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Where does fertilization occur in humans? Explain the events that occur during this process. - Biology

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Where does fertilization occur in humans? Explain the events that occur during this process.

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Fertilisation in humans occurs in the fallopian tube of the female reproductive system.

It is the process of fusion of a haploid sperm and a haploid ovum to form a diploid zygote. The process of fertilisation is completed under the following major steps:

  1. Attraction: During copulation (intercourse of coitus), millions of sperms are inserted into the vagina of the female through the penis. The sperms swim in the fluid mucous lining of the female genital tract at the rate of 1.5−3.0 mm per minute to reach the ovum in the upper part of the fallopian tube where fertilisation takes place. The ova are formed in the ovaries, which are released, into the abdominal cavity through a process called ovulation. One mature egg is released from the ovary on the 14–15-day of the menstrual cycle and that is picked off by the fimbriae of the ampulla of the fallopian tube. The ovum enters the fallopian tube and moves in it by the muscular contractions and ciliary action of the epithelium of the fallopian tube. The ovum secretes a chemical substance called fertilizin glycoprotein or mucopolysaccharide to attract the sperms. The sperms produce a chemical substance antifertilizin (protein). Each species produces a specific type of fertilizin and antifertilizin, and the reactions between them bring about the process of fertilisation.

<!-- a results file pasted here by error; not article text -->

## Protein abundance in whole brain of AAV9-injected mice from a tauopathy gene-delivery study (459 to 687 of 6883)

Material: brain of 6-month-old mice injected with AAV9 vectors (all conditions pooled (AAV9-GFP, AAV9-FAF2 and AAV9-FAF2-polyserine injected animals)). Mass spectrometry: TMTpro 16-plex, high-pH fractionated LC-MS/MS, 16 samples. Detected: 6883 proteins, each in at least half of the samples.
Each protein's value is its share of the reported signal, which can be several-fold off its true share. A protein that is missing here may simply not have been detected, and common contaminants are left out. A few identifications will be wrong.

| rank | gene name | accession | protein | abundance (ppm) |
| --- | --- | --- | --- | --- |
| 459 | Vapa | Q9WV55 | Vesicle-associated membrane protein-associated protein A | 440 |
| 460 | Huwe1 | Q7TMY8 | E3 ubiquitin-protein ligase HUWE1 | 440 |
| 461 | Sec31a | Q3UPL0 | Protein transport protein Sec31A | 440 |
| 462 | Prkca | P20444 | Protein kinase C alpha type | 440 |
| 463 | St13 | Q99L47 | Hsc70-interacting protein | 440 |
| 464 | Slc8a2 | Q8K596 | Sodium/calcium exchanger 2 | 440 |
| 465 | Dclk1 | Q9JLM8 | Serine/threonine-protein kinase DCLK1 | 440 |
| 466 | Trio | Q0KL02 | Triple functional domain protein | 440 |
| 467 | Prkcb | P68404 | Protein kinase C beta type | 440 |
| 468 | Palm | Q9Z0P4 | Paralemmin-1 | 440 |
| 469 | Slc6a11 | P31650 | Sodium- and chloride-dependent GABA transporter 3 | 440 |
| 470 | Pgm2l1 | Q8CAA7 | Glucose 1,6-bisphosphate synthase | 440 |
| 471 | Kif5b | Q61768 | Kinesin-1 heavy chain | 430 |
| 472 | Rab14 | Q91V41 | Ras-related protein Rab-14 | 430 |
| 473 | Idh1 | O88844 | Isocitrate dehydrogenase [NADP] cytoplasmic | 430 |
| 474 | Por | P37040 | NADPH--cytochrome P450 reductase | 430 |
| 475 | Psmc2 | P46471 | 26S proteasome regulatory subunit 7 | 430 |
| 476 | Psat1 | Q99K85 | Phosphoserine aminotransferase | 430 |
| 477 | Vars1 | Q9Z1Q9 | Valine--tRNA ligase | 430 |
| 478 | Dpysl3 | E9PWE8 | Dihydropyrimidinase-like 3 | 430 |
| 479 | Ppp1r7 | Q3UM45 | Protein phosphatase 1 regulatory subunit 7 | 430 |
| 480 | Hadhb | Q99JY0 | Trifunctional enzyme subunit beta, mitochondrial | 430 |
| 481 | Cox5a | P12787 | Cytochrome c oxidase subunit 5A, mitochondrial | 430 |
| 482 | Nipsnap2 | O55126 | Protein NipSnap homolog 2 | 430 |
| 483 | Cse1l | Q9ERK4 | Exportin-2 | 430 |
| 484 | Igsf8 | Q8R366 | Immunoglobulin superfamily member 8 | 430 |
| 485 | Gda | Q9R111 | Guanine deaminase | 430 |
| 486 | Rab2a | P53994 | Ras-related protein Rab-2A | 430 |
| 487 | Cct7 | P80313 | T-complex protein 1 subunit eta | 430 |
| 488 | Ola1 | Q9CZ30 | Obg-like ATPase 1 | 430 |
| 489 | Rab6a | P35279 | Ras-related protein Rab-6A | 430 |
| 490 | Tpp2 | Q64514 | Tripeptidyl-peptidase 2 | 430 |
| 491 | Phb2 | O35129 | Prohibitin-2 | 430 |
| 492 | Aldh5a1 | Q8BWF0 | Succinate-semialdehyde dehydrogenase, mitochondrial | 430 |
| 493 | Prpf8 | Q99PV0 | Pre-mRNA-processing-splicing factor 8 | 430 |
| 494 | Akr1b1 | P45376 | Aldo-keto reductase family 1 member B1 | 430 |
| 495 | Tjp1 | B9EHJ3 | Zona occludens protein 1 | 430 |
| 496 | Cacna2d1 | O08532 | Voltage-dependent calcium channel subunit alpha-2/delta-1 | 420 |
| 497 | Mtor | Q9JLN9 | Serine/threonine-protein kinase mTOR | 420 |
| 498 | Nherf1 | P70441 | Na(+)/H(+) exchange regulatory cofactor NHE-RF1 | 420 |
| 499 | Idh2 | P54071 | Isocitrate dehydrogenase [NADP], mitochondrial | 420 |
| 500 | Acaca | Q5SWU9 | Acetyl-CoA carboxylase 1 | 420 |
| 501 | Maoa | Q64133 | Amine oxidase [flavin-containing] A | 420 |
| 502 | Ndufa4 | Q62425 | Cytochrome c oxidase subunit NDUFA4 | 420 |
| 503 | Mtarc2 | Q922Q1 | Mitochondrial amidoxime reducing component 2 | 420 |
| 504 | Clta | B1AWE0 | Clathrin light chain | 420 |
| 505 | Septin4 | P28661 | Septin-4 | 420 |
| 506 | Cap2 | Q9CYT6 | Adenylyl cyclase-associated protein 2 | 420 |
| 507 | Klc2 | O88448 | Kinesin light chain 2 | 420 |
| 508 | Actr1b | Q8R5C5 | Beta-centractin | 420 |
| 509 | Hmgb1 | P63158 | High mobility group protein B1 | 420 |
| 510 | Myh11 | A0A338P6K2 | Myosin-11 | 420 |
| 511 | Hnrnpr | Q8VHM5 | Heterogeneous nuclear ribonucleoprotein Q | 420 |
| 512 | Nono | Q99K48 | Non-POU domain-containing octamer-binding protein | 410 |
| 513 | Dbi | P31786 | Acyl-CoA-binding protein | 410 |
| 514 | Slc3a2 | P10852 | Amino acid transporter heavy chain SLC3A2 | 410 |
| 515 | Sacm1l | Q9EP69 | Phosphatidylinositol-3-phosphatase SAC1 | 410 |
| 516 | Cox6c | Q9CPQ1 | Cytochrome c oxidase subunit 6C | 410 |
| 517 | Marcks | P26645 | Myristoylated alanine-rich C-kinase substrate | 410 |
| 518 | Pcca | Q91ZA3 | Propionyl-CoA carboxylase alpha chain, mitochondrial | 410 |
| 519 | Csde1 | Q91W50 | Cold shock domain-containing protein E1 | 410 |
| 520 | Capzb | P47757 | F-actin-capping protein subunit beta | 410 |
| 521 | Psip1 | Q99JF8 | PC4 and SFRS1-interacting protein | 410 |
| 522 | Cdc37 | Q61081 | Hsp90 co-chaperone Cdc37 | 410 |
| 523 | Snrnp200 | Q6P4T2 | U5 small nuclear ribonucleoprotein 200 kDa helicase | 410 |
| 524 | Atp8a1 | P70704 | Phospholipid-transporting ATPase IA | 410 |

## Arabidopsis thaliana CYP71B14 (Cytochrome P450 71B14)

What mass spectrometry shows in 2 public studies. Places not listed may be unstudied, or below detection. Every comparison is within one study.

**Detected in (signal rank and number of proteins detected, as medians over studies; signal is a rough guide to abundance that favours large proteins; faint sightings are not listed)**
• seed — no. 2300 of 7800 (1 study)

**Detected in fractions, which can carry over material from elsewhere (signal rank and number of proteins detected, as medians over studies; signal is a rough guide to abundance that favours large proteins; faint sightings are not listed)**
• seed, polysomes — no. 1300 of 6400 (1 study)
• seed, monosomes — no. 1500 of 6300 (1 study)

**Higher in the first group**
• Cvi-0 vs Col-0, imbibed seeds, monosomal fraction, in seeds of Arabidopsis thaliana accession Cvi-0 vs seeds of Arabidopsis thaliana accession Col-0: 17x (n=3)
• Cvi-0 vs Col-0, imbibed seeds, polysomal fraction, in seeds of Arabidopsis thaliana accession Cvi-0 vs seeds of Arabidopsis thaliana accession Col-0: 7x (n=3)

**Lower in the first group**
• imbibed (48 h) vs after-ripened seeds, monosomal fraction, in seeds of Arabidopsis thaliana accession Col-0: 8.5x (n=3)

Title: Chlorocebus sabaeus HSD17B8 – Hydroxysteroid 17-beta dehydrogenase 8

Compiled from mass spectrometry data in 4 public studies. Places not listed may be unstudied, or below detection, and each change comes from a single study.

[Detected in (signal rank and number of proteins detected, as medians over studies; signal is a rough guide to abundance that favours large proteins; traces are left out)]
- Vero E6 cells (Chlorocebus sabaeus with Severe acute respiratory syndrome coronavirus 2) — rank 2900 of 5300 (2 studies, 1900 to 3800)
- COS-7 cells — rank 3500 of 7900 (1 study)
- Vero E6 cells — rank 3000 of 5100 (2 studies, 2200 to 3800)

2. Penetration of sperm into ovum: The human ovum is a rounded and nonmotile structure surrounded by the vitelline membrane, zona pellucida and corona radiata. The radially arranged follicle cells of the corona radiata are attached together by a complex organic substance called hyaluronic acid (a mucopolysaccharide) which acts as barrier for the entry of sperms. The human sperm undergoes several changes so that it may be able to fertilise the ovum. This is called capacitation of sperm. The sperm attaches to the surface of the ovum near the animal pole and starts penetrating the various membranes of the egg. The acrosome of the sperm bursts and secretes sperm lysins containing an enzyme hyaluronidase to dissolve the adhesive substance and to disperse the cells of the corona radiata. Ultimately, with the help of sperm lysin, one sperm penetrates the layers of the corona radiata and zona pellucida in about 30 minutes.
  3. Activation of the ovum: After the penetration of sperm, a series of changes are brought about in the egg cortex. The dark cortical granules appear below the cell membrane in the cortex which migrates through the plasma membrane. These granules get attached along the inner surface of vitelline membrane and make it thick. This thickened vitelline membrane is called the fertilisation membrane which prevents polyspermy by inhibiting the entry of other sperms.
  4. Fusion of sperm and ovum nuclei: The sperm entry stimulates the ovum to undergo a second meiotic division for the removal of the last polar body. Usually the sperm head and middle piece enter the ovum through a definite path called the copulation path. The sperm nucleus acts as a male gamete and the egg nucleus as the female gamete. The centrioles of the middle piece of sperm form the spindle and nuclear membranes of the sperm and the ovum breaks down. This process of mixing of the haploid sperm nucleus with the haploid egg nucleus is called amphimixis. The fusion product of sperm and egg pronuclei results in the formation of the diploid zygote which initiates pregnancy in females.
Concept: Fertilisation and Implantation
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